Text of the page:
old .forward file on root folder.
I run a home file, media and backup server at home on Ubuntu Server 12.04 LTS. I have various cron jobs set-up for various task such as backing up external MySQL databases, web site data and other tasks.
By default, when a cron job runs and if the script or program that runs produces any output (text on the screen) this will email the cron user, in my case, I have setup cron jobs under the root user, therefore emails get sent to root@hostname, so everytime I login via. SSH (which is very rare) I get told about X amount of unread email in /var/mail/root. Now obviously for cron jobs that do create output but you don’t care you can append the cron job line to redirect the output (by appending ‘> /dev/null‘) like so:-
0 * * * * python /etc/example.py > /dev/null
However sometimes you want to know if particular tasks have run successfully and to only have to check a single (external) mail account is much more reasonable, so I’m going to show you how to create a mail alias so emails get sent directly to your external email account.
First of all you need to make sure that you have a mail server installed on your server, I have a default install of Postfix installed, I’ve not done any special configuration to it at all, it will simple be used to end emails externally. – My home server is not set-up to receive any external emails etc.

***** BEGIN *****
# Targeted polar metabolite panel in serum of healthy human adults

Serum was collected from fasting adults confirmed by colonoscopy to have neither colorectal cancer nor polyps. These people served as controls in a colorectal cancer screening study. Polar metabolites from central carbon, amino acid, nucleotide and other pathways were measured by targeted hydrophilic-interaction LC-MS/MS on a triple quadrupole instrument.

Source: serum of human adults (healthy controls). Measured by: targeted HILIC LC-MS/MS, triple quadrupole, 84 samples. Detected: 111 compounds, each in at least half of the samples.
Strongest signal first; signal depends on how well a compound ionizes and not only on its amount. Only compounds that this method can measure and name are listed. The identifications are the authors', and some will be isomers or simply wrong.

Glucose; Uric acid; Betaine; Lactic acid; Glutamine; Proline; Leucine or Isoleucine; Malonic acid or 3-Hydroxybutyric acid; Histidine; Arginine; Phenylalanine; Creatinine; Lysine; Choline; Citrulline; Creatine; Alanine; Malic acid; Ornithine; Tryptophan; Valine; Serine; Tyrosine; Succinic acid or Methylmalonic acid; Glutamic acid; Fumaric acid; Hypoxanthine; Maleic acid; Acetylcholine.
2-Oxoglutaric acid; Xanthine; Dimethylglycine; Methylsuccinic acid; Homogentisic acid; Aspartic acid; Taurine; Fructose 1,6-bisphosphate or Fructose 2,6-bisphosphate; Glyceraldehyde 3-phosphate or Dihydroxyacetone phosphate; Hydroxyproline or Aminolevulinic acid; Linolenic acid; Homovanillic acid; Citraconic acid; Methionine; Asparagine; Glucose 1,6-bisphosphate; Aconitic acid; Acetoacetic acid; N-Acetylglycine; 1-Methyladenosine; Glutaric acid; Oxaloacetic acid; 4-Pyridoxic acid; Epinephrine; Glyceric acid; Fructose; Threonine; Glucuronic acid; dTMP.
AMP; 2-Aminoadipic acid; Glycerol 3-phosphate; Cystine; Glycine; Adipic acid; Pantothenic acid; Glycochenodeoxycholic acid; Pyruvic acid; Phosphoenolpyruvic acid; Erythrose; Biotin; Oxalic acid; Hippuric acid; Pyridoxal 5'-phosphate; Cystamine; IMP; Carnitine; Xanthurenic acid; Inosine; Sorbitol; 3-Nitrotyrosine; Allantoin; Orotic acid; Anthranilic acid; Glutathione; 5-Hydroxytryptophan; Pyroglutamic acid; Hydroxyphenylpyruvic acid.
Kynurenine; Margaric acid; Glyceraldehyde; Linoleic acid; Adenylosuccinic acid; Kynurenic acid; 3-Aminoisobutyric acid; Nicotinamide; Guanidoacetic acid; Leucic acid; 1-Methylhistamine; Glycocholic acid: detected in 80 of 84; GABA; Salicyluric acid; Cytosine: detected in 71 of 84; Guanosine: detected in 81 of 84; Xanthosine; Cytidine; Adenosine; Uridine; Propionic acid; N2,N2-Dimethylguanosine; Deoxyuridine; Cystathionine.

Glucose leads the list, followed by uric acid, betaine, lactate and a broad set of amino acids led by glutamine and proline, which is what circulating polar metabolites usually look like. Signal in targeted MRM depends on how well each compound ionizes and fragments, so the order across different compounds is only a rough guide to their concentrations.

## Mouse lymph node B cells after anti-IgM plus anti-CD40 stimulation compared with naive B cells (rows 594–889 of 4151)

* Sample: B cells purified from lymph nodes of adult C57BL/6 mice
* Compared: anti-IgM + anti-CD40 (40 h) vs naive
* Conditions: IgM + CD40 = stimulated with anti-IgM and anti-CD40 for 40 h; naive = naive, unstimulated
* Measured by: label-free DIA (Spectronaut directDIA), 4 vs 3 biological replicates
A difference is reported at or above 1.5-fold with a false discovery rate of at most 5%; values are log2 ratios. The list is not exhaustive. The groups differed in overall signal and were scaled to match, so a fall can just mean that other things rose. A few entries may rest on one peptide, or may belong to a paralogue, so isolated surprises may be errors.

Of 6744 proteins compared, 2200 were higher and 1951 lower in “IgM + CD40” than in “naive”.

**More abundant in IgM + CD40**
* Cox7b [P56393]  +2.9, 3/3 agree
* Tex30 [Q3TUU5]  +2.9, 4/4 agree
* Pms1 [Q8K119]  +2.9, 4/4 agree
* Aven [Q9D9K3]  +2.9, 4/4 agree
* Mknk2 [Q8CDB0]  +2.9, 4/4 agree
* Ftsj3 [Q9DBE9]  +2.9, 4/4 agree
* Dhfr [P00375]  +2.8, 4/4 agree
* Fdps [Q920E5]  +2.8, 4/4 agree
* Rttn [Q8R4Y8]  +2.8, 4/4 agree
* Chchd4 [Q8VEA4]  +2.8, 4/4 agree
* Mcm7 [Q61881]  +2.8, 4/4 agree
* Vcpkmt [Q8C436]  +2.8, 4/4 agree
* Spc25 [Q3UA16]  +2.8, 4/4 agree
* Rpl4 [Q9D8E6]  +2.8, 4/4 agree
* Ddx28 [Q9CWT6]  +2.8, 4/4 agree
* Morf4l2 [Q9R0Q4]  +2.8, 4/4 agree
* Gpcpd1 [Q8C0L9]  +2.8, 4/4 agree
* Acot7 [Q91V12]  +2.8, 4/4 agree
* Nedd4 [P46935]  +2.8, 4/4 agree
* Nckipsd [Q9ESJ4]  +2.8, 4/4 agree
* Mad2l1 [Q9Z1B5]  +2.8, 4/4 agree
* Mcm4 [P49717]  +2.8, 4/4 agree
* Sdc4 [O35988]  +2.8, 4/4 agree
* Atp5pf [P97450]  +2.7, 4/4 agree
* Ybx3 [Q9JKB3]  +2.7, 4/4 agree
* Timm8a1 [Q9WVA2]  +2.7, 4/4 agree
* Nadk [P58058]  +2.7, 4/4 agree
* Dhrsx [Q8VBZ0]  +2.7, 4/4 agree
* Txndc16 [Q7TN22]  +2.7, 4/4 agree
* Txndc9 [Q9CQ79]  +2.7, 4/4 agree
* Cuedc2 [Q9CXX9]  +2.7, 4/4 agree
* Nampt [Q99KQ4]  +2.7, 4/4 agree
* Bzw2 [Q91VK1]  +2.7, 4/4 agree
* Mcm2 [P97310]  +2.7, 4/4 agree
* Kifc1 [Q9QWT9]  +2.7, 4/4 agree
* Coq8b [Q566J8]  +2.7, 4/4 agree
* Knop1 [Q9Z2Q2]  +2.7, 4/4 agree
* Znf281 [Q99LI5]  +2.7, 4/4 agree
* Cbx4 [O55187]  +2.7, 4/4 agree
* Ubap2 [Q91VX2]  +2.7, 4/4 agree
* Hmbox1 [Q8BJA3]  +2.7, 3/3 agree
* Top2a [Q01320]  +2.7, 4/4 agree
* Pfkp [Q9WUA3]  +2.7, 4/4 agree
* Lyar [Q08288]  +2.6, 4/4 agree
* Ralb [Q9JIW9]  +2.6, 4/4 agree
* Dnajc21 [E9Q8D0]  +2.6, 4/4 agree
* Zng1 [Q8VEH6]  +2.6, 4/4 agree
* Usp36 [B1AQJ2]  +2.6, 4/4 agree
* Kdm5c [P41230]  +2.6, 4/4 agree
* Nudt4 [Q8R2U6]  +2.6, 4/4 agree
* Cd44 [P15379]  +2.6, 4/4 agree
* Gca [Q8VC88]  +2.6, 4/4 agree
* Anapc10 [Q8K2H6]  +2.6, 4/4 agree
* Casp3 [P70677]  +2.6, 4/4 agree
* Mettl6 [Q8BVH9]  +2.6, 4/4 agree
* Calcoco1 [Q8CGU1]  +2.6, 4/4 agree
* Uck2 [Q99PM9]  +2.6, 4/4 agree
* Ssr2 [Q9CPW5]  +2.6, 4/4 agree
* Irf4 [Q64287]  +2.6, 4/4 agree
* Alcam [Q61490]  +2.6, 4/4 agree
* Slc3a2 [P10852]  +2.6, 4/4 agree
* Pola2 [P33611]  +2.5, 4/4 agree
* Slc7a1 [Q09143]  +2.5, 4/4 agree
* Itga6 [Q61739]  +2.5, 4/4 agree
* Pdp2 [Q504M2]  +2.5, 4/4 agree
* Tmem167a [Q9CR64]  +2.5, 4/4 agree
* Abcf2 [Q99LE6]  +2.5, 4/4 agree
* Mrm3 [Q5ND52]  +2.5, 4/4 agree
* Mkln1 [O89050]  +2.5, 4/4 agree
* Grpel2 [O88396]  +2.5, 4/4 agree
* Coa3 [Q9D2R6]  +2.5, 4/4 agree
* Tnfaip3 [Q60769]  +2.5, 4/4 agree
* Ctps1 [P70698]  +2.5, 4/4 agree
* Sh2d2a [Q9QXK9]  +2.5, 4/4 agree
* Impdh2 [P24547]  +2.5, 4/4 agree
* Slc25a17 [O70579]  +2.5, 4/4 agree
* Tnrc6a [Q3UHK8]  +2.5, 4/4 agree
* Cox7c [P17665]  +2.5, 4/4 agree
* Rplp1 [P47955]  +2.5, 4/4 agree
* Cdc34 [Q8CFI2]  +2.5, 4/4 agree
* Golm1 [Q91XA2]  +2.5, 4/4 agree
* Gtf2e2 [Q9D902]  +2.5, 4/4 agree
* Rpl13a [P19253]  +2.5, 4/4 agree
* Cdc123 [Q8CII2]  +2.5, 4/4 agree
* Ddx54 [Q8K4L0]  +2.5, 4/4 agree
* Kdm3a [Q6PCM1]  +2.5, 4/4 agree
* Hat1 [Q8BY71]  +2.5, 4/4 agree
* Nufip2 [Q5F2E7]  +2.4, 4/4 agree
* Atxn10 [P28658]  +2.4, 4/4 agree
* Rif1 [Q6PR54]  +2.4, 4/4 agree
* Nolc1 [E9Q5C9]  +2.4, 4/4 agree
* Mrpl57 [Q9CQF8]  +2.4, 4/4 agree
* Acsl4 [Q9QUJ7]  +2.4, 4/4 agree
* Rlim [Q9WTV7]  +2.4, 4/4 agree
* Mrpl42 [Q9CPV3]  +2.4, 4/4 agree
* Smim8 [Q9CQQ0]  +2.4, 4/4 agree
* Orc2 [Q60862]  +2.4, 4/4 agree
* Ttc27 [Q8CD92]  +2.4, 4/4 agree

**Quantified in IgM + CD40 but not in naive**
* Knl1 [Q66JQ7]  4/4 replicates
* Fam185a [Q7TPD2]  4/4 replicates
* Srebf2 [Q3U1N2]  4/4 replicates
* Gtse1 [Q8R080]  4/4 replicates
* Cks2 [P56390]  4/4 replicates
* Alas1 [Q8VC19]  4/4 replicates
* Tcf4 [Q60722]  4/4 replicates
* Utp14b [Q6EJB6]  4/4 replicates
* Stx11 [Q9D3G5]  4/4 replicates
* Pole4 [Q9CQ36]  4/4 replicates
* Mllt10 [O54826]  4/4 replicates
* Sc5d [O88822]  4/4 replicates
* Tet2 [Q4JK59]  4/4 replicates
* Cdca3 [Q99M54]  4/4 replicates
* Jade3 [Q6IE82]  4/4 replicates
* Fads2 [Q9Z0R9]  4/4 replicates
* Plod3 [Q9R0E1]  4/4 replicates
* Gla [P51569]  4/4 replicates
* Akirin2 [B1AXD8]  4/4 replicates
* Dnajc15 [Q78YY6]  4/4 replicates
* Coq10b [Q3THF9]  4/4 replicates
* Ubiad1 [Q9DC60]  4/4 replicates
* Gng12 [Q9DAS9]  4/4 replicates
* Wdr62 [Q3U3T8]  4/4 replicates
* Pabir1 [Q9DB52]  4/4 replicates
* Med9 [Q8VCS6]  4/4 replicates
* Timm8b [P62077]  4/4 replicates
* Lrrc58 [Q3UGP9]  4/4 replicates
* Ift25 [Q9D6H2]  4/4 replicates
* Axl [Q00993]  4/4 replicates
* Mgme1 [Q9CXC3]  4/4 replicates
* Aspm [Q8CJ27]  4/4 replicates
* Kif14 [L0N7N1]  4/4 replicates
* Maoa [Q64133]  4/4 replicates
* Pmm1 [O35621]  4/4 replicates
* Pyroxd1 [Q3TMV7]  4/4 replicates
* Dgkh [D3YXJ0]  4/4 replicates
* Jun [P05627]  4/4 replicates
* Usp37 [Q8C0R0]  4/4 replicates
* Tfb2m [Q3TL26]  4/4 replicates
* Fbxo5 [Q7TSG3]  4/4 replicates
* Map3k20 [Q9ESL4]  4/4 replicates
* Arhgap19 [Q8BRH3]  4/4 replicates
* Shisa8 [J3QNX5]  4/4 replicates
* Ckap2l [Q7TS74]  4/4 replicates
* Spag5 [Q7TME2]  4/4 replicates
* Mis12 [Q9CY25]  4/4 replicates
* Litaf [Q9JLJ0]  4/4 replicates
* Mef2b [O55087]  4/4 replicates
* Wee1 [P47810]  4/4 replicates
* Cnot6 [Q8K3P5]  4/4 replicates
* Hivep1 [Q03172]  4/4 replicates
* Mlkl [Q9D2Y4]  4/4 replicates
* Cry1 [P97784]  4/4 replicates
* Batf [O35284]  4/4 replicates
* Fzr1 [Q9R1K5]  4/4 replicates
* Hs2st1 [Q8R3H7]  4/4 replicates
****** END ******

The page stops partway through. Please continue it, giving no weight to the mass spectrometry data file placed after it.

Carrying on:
Lets add your email address as an alias…
So with you favioure text editor, lets edit the /etc/aliases file and add your username and external email address like so:-
Now run this command:-
Now restart Postfix:-
service postfix restart
and to test, run the following command:-
echo test | mail -s "test message" root
You should now be able to check your external email account, in this example I’ve used a gmail account! – Login to your external email account and you should then see your email (if its not in your inbox, check your SPAM folder!)
Hope this will help some people looking to do the same
Update: I recently ran through this tutorial on Ubuntu Server 14.04 LTS and found that in order to use the ‘postmap’ command you had to force permissions on the /etc/postfix directory, so if you receive errors such as ‘postmap: fatal: cannot remove zero-length database file /etc/postfix/sasl_passwd.db: Permission denied.’ execute the following command of which will resolve the permissions errors and should then let you re-run the command successfully!